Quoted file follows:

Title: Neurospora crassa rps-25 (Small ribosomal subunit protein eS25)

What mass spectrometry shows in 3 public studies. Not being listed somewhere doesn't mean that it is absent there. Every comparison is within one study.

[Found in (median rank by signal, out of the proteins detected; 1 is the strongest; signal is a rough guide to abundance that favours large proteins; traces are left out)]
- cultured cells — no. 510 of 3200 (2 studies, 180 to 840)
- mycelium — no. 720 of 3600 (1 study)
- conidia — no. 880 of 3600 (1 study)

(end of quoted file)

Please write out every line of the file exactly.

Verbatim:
Title: Neurospora crassa rps-25 (Small ribosomal subunit protein eS25)

What mass spectrometry shows in 3 public studies. Not being listed somewhere doesn't mean that it is absent there. Every comparison is within one study.

[Found in (median rank by signal, out of the proteins detected; 1 is the strongest; signal is a rough guide to abundance that favours large proteins; traces are left out)]
- cultured cells — no. 510 of 3200 (2 studies, 180 to 840)
- mycelium — no. 720 of 3600 (1 study)
- conidia — no. 880 of 3600 (1 study)